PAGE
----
Capenhurst chosen to store nuclear submarine radioactive waste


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AFP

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The Royal Navy has a fleet of nuclear submarines, but 19 have been decommissioned and must be carefully dismantled

Radioactive waste from decommissioned Royal Navy nuclear submarines will be stored in Cheshire, the Ministry of Defence has announced.

A site in Capenhurst, near Ellesmere Port, has been selected to store steel containers from 19 redundant vessels.

The components, described as having “intermediate” radioactivity, were used to house the submarines’ core reactors but no longer carry nuclear fuel.

They will be stored by Capenhurst Nuclear Services and later disposed of.

The firm said the project would create “potential future opportunities” for its workforce, but it was not clear how many jobs would be created.

The submarines are currently stored at Devonport in Plymouth and Rosyth in Fife, but cannot be dismantled until the reactor components have been removed.

Capenhurst was chosen from a shortlist of five potential locations, including Chapelcross near Annan, in southern Scotland.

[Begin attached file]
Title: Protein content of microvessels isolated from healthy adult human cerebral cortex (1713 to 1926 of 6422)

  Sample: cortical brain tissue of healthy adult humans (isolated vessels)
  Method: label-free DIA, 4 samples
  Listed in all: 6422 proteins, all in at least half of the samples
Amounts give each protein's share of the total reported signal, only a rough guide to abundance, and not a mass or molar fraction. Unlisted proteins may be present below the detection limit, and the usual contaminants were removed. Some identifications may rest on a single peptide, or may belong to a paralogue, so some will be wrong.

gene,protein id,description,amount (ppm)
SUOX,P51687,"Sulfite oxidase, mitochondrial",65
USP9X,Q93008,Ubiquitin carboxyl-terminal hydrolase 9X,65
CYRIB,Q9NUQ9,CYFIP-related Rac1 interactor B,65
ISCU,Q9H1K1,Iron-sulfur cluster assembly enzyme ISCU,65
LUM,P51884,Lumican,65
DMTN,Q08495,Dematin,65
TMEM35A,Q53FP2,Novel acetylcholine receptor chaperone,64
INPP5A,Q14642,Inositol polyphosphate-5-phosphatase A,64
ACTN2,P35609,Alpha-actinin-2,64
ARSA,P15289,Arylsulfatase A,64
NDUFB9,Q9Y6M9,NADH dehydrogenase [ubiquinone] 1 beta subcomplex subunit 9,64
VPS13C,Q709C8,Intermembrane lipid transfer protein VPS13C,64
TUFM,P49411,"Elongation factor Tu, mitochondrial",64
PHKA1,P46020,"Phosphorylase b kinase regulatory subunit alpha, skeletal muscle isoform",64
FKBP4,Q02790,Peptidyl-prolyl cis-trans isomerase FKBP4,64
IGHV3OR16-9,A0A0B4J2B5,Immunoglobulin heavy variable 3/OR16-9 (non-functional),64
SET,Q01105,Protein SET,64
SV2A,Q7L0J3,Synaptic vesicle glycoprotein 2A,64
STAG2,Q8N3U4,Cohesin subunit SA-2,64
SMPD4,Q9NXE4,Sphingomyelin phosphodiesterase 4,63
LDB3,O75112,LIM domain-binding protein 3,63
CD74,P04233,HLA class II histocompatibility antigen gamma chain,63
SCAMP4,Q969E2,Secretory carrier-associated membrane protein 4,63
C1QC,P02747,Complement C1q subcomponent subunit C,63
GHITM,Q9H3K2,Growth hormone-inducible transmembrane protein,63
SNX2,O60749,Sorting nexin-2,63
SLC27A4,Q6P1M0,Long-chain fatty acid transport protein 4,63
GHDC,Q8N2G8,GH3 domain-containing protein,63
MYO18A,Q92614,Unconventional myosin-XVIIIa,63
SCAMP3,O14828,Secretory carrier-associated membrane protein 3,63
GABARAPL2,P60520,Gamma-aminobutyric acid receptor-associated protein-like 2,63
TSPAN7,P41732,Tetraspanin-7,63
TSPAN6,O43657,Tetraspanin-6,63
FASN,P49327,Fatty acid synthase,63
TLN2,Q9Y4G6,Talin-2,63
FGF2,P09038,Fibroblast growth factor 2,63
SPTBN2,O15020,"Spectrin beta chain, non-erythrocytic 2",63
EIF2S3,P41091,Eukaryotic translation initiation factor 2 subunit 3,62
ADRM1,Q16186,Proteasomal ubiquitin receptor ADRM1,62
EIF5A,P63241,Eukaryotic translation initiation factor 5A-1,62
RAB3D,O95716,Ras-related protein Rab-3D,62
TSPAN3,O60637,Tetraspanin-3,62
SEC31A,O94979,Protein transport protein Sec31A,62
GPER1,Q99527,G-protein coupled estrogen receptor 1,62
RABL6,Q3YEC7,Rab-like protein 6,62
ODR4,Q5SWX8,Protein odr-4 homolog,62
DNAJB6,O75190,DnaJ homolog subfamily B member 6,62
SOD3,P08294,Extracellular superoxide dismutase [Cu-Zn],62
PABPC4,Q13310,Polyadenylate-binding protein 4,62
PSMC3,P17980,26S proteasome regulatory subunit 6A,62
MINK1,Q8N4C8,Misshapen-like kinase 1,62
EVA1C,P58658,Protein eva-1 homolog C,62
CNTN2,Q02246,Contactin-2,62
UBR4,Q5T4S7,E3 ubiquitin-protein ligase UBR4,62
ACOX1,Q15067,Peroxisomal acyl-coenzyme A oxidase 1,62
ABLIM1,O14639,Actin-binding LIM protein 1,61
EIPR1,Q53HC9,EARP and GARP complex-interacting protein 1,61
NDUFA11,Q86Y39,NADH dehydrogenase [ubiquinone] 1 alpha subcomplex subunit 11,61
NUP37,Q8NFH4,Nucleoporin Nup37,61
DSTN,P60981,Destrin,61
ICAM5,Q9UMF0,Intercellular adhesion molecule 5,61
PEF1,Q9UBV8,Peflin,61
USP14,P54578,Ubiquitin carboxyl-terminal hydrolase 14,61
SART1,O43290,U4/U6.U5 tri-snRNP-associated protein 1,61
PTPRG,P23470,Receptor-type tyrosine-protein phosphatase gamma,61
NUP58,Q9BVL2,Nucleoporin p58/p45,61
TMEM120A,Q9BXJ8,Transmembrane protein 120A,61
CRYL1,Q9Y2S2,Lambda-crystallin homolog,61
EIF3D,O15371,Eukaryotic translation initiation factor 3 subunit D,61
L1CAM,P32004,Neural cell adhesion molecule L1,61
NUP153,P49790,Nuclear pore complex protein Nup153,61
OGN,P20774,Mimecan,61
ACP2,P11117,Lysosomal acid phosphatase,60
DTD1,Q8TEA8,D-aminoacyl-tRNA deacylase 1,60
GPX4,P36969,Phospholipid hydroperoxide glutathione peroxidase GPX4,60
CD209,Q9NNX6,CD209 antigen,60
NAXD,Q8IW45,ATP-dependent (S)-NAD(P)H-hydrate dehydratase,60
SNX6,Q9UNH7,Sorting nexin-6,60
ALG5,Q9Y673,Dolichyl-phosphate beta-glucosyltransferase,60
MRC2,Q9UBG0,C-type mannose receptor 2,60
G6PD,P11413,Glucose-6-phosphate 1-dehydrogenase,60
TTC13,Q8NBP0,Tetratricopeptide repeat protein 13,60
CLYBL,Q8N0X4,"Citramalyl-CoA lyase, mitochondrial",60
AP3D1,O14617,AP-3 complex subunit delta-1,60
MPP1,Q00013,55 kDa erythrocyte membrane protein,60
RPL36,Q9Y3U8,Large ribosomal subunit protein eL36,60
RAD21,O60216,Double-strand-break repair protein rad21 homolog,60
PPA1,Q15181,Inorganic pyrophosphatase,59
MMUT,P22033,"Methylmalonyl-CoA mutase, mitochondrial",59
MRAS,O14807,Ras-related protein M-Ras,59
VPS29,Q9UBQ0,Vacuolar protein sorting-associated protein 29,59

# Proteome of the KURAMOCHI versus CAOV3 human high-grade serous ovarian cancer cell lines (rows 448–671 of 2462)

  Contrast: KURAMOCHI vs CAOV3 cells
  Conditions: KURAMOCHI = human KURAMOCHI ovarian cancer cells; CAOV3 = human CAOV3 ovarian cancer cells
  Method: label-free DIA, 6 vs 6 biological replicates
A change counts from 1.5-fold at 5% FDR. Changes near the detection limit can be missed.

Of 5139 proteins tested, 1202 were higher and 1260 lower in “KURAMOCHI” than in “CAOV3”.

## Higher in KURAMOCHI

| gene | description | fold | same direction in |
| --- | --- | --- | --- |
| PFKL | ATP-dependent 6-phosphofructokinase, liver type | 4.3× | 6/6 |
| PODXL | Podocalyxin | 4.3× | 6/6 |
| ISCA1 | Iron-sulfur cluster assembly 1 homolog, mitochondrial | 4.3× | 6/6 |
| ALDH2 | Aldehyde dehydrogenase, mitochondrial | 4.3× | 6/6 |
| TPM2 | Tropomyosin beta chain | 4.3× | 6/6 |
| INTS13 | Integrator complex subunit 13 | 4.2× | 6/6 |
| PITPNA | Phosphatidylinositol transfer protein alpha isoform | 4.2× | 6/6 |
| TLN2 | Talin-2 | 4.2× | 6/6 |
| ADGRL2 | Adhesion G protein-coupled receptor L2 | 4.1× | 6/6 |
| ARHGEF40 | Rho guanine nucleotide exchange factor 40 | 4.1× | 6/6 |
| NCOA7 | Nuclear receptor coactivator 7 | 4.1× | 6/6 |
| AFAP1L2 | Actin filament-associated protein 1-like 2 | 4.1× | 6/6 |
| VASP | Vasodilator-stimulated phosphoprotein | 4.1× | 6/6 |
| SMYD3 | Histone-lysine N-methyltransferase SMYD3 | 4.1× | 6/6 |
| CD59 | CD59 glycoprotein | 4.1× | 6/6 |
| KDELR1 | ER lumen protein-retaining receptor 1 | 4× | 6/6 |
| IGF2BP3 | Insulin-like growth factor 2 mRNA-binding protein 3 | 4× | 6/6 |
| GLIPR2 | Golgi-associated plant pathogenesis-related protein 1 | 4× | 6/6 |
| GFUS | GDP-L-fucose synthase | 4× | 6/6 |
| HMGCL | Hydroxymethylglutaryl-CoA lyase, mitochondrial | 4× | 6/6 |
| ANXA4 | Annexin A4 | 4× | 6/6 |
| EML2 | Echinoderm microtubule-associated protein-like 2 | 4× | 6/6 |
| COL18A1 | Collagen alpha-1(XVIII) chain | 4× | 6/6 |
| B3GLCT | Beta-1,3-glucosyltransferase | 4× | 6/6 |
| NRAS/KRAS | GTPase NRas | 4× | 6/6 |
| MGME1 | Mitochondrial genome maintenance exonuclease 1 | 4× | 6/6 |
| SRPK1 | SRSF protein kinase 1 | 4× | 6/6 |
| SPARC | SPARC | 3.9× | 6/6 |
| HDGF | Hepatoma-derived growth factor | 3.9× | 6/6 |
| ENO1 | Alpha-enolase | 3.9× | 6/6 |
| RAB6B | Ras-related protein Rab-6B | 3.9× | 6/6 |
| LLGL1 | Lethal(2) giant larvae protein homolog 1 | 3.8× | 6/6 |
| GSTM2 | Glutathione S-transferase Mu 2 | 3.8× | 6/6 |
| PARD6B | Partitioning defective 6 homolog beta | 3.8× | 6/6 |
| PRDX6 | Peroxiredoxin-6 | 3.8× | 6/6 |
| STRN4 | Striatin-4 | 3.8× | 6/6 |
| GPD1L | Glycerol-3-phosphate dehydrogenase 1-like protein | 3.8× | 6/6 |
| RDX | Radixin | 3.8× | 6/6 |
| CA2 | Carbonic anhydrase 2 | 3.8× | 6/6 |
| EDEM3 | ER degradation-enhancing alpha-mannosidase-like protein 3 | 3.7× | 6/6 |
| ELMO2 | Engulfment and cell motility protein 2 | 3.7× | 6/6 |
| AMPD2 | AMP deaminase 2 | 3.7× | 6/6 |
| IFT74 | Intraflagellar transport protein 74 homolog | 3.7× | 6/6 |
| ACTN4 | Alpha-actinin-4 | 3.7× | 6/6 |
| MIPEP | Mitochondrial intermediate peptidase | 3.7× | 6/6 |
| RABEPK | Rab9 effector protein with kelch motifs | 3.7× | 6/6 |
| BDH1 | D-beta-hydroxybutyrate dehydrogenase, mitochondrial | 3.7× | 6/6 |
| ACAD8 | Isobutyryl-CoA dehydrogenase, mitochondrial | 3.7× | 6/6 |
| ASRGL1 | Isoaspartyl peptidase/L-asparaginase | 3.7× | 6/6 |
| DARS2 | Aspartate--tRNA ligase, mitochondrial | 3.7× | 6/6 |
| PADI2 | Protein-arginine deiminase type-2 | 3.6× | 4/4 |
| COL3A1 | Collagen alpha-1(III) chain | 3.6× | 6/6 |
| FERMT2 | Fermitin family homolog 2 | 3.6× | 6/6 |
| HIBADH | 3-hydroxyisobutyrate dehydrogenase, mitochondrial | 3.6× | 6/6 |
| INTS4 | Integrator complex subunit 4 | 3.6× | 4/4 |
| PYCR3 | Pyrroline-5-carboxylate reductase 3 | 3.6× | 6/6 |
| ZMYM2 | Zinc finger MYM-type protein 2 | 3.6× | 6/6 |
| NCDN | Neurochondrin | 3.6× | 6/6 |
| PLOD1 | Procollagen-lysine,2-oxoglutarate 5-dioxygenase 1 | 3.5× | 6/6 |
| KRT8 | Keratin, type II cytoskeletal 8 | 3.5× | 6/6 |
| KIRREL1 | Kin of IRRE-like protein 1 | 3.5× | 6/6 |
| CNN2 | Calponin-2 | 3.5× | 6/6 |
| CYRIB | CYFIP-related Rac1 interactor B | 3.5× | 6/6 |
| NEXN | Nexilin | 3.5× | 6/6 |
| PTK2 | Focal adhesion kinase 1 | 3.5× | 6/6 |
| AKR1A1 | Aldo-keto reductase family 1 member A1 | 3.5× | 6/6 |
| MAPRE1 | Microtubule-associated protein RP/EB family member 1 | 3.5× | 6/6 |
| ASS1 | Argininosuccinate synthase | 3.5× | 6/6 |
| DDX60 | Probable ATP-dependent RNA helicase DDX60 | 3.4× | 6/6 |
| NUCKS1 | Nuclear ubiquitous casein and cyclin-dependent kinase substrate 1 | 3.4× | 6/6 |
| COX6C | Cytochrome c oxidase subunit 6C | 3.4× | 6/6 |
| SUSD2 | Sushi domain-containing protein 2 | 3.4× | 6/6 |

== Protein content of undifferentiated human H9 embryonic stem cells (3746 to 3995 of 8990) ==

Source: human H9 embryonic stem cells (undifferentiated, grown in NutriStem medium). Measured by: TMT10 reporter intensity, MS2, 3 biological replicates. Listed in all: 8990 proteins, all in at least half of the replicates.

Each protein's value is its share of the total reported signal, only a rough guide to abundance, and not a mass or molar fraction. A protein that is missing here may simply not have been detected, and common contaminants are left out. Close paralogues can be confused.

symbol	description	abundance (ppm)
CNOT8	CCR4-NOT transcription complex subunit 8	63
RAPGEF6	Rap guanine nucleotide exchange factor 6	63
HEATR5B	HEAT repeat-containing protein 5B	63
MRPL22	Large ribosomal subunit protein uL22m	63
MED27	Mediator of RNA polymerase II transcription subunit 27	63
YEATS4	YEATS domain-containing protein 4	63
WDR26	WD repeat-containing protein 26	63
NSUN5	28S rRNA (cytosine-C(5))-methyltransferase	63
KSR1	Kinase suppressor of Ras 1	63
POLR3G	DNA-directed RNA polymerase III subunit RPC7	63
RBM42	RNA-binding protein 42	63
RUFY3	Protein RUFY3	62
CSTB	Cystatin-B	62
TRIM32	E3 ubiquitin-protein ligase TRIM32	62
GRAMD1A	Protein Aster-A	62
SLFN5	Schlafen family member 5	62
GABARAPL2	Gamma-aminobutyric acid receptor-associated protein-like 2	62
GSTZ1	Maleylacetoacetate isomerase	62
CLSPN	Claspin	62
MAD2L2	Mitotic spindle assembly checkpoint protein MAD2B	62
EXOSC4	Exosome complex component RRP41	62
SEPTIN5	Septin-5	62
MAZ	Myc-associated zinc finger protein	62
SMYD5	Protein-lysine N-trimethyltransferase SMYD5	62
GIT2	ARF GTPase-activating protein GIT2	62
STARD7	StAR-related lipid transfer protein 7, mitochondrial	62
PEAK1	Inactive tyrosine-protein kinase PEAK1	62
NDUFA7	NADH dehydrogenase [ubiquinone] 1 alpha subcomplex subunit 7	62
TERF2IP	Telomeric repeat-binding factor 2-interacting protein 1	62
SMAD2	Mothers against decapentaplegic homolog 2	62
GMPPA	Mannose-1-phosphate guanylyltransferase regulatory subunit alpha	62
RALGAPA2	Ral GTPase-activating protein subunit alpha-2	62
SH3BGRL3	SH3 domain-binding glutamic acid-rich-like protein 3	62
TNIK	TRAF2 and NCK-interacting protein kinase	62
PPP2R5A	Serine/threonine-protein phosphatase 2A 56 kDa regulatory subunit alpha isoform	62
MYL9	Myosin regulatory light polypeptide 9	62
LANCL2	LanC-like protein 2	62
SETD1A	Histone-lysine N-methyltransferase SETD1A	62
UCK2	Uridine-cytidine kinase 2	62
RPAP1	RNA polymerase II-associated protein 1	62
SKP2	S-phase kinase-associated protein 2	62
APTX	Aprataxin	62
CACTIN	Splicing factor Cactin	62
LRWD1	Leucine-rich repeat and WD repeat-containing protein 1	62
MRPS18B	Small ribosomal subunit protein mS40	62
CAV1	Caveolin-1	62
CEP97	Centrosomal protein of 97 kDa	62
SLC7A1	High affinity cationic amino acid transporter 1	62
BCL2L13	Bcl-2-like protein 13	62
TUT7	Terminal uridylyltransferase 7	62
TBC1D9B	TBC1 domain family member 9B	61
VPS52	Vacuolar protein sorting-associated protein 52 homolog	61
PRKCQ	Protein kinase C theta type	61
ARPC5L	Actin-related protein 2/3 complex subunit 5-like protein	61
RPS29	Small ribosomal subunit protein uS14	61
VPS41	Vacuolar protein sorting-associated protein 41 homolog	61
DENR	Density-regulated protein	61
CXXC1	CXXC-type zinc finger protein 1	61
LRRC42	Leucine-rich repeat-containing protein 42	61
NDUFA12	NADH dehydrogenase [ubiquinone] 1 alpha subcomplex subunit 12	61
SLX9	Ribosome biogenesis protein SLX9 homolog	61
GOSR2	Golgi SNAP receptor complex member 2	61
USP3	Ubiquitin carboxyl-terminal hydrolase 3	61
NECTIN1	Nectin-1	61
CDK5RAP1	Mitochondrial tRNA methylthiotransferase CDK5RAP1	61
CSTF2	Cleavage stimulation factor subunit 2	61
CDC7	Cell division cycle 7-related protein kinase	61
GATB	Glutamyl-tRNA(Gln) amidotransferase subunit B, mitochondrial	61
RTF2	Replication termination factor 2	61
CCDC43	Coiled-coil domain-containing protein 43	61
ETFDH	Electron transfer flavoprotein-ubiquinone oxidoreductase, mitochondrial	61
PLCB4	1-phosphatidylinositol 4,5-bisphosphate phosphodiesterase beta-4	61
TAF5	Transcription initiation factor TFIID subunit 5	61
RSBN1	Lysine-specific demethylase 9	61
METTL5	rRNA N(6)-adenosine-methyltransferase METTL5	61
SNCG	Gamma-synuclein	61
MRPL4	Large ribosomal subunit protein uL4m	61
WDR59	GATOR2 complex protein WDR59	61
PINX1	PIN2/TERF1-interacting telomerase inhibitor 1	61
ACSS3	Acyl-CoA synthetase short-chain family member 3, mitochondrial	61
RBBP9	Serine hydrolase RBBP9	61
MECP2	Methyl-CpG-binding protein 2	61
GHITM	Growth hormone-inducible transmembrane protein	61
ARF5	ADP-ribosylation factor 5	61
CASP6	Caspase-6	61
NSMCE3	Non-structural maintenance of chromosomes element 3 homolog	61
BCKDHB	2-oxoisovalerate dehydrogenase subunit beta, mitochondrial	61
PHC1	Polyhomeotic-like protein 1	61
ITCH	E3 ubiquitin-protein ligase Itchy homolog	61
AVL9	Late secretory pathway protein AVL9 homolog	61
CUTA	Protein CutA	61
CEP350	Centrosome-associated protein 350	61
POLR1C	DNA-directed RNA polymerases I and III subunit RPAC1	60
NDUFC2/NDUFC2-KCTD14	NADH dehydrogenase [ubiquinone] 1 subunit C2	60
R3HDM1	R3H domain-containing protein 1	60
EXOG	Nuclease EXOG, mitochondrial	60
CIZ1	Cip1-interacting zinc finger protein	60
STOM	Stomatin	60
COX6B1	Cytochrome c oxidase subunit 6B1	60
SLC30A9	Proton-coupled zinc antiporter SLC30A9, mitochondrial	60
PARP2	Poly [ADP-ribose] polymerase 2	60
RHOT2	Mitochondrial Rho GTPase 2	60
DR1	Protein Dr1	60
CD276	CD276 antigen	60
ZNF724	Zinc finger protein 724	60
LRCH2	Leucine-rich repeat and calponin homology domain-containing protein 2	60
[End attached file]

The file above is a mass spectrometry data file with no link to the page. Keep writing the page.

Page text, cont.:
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Getty Images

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Radioactive materials must be professionally and safely disposed of

Aldermaston in Berkshire was selected as a “fall back” option.

The radioactive parts will be stored until after 2040 when the UK’s Geological Disposal Facility, designed for the permanent disposal of spent fuel and nuclear waste, is planned to come into operation.

Defence Minister Philip Dunne said: “When submarines in the Royal Navy fleet reach the end of their lives, we need to dispose of them in a way that is safe, secure and environmentally sound.

“We have worked closely with the local communities around potential sites to listen carefully to their views, and the opinions and feedback we received has played an important part in formulating our final decision.

“With Capenhurst as our recommended site, we know that the radioactive waste will be dealt with properly and responsibly.”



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